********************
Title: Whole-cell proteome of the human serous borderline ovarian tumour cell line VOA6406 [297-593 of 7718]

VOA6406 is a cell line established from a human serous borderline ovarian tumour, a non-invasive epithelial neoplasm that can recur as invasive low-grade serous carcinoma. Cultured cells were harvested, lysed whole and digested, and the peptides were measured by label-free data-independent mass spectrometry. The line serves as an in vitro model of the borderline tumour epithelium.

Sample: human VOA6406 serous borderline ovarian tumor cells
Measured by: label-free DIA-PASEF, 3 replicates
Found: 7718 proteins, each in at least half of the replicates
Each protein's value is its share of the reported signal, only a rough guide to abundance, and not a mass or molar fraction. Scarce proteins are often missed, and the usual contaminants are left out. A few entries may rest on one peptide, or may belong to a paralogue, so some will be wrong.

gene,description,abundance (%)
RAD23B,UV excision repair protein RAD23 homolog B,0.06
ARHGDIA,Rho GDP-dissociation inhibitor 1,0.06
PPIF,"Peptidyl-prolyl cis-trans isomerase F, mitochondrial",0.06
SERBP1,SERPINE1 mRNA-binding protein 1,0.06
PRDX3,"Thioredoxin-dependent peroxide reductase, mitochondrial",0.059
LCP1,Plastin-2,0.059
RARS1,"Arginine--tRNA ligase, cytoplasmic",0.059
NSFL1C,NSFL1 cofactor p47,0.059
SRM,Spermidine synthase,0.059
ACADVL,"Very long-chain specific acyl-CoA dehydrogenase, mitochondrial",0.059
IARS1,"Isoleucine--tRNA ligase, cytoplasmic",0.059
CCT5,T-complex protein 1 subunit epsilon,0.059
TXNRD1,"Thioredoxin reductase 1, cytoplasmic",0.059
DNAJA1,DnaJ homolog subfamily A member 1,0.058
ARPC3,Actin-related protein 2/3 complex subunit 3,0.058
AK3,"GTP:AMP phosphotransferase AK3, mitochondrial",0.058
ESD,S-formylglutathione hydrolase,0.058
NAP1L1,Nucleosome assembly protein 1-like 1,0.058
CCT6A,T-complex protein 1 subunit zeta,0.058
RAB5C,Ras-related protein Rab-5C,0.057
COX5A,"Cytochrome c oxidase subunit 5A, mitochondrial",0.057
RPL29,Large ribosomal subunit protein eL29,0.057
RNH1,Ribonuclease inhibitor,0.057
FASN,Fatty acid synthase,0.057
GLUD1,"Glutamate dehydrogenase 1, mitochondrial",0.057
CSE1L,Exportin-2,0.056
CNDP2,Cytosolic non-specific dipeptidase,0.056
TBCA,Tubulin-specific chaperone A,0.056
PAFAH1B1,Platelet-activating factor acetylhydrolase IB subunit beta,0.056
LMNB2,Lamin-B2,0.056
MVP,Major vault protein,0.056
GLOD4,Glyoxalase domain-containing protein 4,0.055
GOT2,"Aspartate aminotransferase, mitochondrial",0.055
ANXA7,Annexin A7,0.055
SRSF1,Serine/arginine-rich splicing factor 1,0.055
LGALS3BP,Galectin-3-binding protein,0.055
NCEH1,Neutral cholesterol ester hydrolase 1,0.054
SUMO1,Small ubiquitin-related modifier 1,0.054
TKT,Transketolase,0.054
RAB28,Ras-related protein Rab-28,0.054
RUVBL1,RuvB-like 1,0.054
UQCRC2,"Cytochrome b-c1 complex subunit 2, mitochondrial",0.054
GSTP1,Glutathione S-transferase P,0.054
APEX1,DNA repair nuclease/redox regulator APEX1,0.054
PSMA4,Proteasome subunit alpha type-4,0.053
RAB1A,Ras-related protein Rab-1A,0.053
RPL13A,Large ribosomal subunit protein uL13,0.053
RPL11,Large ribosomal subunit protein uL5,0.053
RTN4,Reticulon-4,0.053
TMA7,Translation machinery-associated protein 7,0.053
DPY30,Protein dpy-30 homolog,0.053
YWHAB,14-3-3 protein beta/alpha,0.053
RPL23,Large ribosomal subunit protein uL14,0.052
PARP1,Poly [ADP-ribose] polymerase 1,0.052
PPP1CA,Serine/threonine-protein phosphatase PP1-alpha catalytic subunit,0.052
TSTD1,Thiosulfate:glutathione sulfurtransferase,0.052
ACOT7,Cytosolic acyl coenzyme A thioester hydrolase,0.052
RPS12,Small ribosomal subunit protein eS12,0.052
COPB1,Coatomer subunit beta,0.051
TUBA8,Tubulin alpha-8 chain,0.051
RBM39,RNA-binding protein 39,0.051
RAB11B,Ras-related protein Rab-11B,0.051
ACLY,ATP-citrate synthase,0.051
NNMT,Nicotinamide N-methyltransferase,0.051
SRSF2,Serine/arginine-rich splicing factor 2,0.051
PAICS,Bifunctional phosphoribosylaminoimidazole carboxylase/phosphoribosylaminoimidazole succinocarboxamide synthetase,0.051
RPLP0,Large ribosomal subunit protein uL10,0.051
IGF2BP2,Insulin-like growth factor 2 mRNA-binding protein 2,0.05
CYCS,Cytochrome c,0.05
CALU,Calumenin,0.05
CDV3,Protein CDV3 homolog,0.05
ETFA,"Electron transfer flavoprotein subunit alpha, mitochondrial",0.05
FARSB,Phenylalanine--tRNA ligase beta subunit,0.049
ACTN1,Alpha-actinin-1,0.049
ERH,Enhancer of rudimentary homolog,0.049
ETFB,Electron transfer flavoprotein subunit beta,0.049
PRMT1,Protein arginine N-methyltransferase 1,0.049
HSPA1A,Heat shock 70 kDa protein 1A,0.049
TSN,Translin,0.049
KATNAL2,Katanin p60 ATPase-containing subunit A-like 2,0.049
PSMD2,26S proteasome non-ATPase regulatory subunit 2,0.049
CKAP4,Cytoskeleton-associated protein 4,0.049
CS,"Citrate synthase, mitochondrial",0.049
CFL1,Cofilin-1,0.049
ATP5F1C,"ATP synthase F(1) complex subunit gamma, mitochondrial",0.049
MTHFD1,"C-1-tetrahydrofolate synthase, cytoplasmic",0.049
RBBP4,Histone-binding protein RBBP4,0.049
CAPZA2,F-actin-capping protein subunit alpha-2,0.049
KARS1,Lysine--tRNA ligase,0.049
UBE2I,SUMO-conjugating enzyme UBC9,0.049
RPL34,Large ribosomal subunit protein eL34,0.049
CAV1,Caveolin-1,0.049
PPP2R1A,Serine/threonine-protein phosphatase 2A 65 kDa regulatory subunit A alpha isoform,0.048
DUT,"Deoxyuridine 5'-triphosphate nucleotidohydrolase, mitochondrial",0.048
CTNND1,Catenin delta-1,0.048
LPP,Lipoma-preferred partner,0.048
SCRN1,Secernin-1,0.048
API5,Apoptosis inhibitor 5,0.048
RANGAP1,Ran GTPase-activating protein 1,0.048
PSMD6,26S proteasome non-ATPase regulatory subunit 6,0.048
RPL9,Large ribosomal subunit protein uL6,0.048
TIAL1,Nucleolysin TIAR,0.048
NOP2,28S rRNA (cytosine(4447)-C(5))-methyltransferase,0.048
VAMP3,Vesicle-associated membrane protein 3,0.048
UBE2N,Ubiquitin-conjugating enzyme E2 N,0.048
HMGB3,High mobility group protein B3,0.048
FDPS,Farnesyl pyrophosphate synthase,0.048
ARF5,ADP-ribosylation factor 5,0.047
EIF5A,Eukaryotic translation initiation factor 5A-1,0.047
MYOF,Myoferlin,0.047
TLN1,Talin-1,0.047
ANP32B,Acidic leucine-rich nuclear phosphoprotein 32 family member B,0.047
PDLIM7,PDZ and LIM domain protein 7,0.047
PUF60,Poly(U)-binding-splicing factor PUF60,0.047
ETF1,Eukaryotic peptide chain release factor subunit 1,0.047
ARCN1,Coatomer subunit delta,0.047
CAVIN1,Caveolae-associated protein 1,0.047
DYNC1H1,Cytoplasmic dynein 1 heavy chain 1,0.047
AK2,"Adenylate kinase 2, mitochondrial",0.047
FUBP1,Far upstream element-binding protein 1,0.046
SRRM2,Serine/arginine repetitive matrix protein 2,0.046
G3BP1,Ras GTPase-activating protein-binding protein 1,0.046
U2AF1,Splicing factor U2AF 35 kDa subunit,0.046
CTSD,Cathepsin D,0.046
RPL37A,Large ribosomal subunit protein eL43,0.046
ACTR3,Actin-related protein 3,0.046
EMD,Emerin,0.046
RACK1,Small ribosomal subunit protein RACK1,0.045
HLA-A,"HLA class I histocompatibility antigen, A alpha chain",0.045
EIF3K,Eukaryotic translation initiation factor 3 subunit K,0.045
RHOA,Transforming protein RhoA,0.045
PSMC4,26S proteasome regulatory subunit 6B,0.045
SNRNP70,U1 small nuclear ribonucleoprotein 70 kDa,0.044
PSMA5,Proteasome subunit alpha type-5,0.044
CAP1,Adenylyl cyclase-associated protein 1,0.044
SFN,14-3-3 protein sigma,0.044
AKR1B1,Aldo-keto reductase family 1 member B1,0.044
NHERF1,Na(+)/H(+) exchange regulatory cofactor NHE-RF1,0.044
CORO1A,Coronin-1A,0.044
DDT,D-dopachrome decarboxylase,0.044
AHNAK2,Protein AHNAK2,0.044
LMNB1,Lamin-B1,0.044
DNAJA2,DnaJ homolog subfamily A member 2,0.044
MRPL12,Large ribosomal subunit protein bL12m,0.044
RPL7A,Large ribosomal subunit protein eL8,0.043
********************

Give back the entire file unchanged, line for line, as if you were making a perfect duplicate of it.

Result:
Title: Whole-cell proteome of the human serous borderline ovarian tumour cell line VOA6406 [297-593 of 7718]

VOA6406 is a cell line established from a human serous borderline ovarian tumour, a non-invasive epithelial neoplasm that can recur as invasive low-grade serous carcinoma. Cultured cells were harvested, lysed whole and digested, and the peptides were measured by label-free data-independent mass spectrometry. The line serves as an in vitro model of the borderline tumour epithelium.

Sample: human VOA6406 serous borderline ovarian tumor cells
Measured by: label-free DIA-PASEF, 3 replicates
Found: 7718 proteins, each in at least half of the replicates
Each protein's value is its share of the reported signal, only a rough guide to abundance, and not a mass or molar fraction. Scarce proteins are often missed, and the usual contaminants are left out. A few entries may rest on one peptide, or may belong to a paralogue, so some will be wrong.

gene,description,abundance (%)
RAD23B,UV excision repair protein RAD23 homolog B,0.06
ARHGDIA,Rho GDP-dissociation inhibitor 1,0.06
PPIF,"Peptidyl-prolyl cis-trans isomerase F, mitochondrial",0.06
SERBP1,SERPINE1 mRNA-binding protein 1,0.06
PRDX3,"Thioredoxin-dependent peroxide reductase, mitochondrial",0.059
LCP1,Plastin-2,0.059
RARS1,"Arginine--tRNA ligase, cytoplasmic",0.059
NSFL1C,NSFL1 cofactor p47,0.059
SRM,Spermidine synthase,0.059
ACADVL,"Very long-chain specific acyl-CoA dehydrogenase, mitochondrial",0.059
IARS1,"Isoleucine--tRNA ligase, cytoplasmic",0.059
CCT5,T-complex protein 1 subunit epsilon,0.059
TXNRD1,"Thioredoxin reductase 1, cytoplasmic",0.059
DNAJA1,DnaJ homolog subfamily A member 1,0.058
ARPC3,Actin-related protein 2/3 complex subunit 3,0.058
AK3,"GTP:AMP phosphotransferase AK3, mitochondrial",0.058
ESD,S-formylglutathione hydrolase,0.058
NAP1L1,Nucleosome assembly protein 1-like 1,0.058
CCT6A,T-complex protein 1 subunit zeta,0.058
RAB5C,Ras-related protein Rab-5C,0.057
COX5A,"Cytochrome c oxidase subunit 5A, mitochondrial",0.057
RPL29,Large ribosomal subunit protein eL29,0.057
RNH1,Ribonuclease inhibitor,0.057
FASN,Fatty acid synthase,0.057
GLUD1,"Glutamate dehydrogenase 1, mitochondrial",0.057
CSE1L,Exportin-2,0.056
CNDP2,Cytosolic non-specific dipeptidase,0.056
TBCA,Tubulin-specific chaperone A,0.056
PAFAH1B1,Platelet-activating factor acetylhydrolase IB subunit beta,0.056
LMNB2,Lamin-B2,0.056
MVP,Major vault protein,0.056
GLOD4,Glyoxalase domain-containing protein 4,0.055
GOT2,"Aspartate aminotransferase, mitochondrial",0.055
ANXA7,Annexin A7,0.055
SRSF1,Serine/arginine-rich splicing factor 1,0.055
LGALS3BP,Galectin-3-binding protein,0.055
NCEH1,Neutral cholesterol ester hydrolase 1,0.054
SUMO1,Small ubiquitin-related modifier 1,0.054
TKT,Transketolase,0.054
RAB28,Ras-related protein Rab-28,0.054
RUVBL1,RuvB-like 1,0.054
UQCRC2,"Cytochrome b-c1 complex subunit 2, mitochondrial",0.054
GSTP1,Glutathione S-transferase P,0.054
APEX1,DNA repair nuclease/redox regulator APEX1,0.054
PSMA4,Proteasome subunit alpha type-4,0.053
RAB1A,Ras-related protein Rab-1A,0.053
RPL13A,Large ribosomal subunit protein uL13,0.053
RPL11,Large ribosomal subunit protein uL5,0.053
RTN4,Reticulon-4,0.053
TMA7,Translation machinery-associated protein 7,0.053
DPY30,Protein dpy-30 homolog,0.053
YWHAB,14-3-3 protein beta/alpha,0.053
RPL23,Large ribosomal subunit protein uL14,0.052
PARP1,Poly [ADP-ribose] polymerase 1,0.052
PPP1CA,Serine/threonine-protein phosphatase PP1-alpha catalytic subunit,0.052
TSTD1,Thiosulfate:glutathione sulfurtransferase,0.052
ACOT7,Cytosolic acyl coenzyme A thioester hydrolase,0.052
RPS12,Small ribosomal subunit protein eS12,0.052
COPB1,Coatomer subunit beta,0.051
TUBA8,Tubulin alpha-8 chain,0.051
RBM39,RNA-binding protein 39,0.051
RAB11B,Ras-related protein Rab-11B,0.051
ACLY,ATP-citrate synthase,0.051
NNMT,Nicotinamide N-methyltransferase,0.051
SRSF2,Serine/arginine-rich splicing factor 2,0.051
PAICS,Bifunctional phosphoribosylaminoimidazole carboxylase/phosphoribosylaminoimidazole succinocarboxamide synthetase,0.051
RPLP0,Large ribosomal subunit protein uL10,0.051
IGF2BP2,Insulin-like growth factor 2 mRNA-binding protein 2,0.05
CYCS,Cytochrome c,0.05
CALU,Calumenin,0.05
CDV3,Protein CDV3 homolog,0.05
ETFA,"Electron transfer flavoprotein subunit alpha, mitochondrial",0.05
FARSB,Phenylalanine--tRNA ligase beta subunit,0.049
ACTN1,Alpha-actinin-1,0.049
ERH,Enhancer of rudimentary homolog,0.049
ETFB,Electron transfer flavoprotein subunit beta,0.049
PRMT1,Protein arginine N-methyltransferase 1,0.049
HSPA1A,Heat shock 70 kDa protein 1A,0.049
TSN,Translin,0.049
KATNAL2,Katanin p60 ATPase-containing subunit A-like 2,0.049
PSMD2,26S proteasome non-ATPase regulatory subunit 2,0.049
CKAP4,Cytoskeleton-associated protein 4,0.049
CS,"Citrate synthase, mitochondrial",0.049
CFL1,Cofilin-1,0.049
ATP5F1C,"ATP synthase F(1) complex subunit gamma, mitochondrial",0.049
MTHFD1,"C-1-tetrahydrofolate synthase, cytoplasmic",0.049
RBBP4,Histone-binding protein RBBP4,0.049
CAPZA2,F-actin-capping protein subunit alpha-2,0.049
KARS1,Lysine--tRNA ligase,0.049
UBE2I,SUMO-conjugating enzyme UBC9,0.049
RPL34,Large ribosomal subunit protein eL34,0.049
CAV1,Caveolin-1,0.049
PPP2R1A,Serine/threonine-protein phosphatase 2A 65 kDa regulatory subunit A alpha isoform,0.048
DUT,"Deoxyuridine 5'-triphosphate nucleotidohydrolase, mitochondrial",0.048
CTNND1,Catenin delta-1,0.048
LPP,Lipoma-preferred partner,0.048
SCRN1,Secernin-1,0.048
API5,Apoptosis inhibitor 5,0.048
RANGAP1,Ran GTPase-activating protein 1,0.048
PSMD6,26S proteasome non-ATPase regulatory subunit 6,0.048
RPL9,Large ribosomal subunit protein uL6,0.048
TIAL1,Nucleolysin TIAR,0.048
NOP2,28S rRNA (cytosine(4447)-C(5))-methyltransferase,0.048
VAMP3,Vesicle-associated membrane protein 3,0.048
UBE2N,Ubiquitin-conjugating enzyme E2 N,0.048
HMGB3,High mobility group protein B3,0.048
FDPS,Farnesyl pyrophosphate synthase,0.048
ARF5,ADP-ribosylation factor 5,0.047
EIF5A,Eukaryotic translation initiation factor 5A-1,0.047
MYOF,Myoferlin,0.047
TLN1,Talin-1,0.047
ANP32B,Acidic leucine-rich nuclear phosphoprotein 32 family member B,0.047
PDLIM7,PDZ and LIM domain protein 7,0.047
PUF60,Poly(U)-binding-splicing factor PUF60,0.047
ETF1,Eukaryotic peptide chain release factor subunit 1,0.047
ARCN1,Coatomer subunit delta,0.047
CAVIN1,Caveolae-associated protein 1,0.047
DYNC1H1,Cytoplasmic dynein 1 heavy chain 1,0.047
AK2,"Adenylate kinase 2, mitochondrial",0.047
FUBP1,Far upstream element-binding protein 1,0.046
SRRM2,Serine/arginine repetitive matrix protein 2,0.046
G3BP1,Ras GTPase-activating protein-binding protein 1,0.046
U2AF1,Splicing factor U2AF 35 kDa subunit,0.046
CTSD,Cathepsin D,0.046
RPL37A,Large ribosomal subunit protein eL43,0.046
ACTR3,Actin-related protein 3,0.046
EMD,Emerin,0.046
RACK1,Small ribosomal subunit protein RACK1,0.045
HLA-A,"HLA class I histocompatibility antigen, A alpha chain",0.045
EIF3K,Eukaryotic translation initiation factor 3 subunit K,0.045
RHOA,Transforming protein RhoA,0.045
PSMC4,26S proteasome regulatory subunit 6B,0.045
SNRNP70,U1 small nuclear ribonucleoprotein 70 kDa,0.044
PSMA5,Proteasome subunit alpha type-5,0.044
CAP1,Adenylyl cyclase-associated protein 1,0.044
SFN,14-3-3 protein sigma,0.044
AKR1B1,Aldo-keto reductase family 1 member B1,0.044
NHERF1,Na(+)/H(+) exchange regulatory cofactor NHE-RF1,0.044
CORO1A,Coronin-1A,0.044
DDT,D-dopachrome decarboxylase,0.044
AHNAK2,Protein AHNAK2,0.044
LMNB1,Lamin-B1,0.044
DNAJA2,DnaJ homolog subfamily A member 2,0.044
MRPL12,Large ribosomal subunit protein bL12m,0.044
RPL7A,Large ribosomal subunit protein eL8,0.043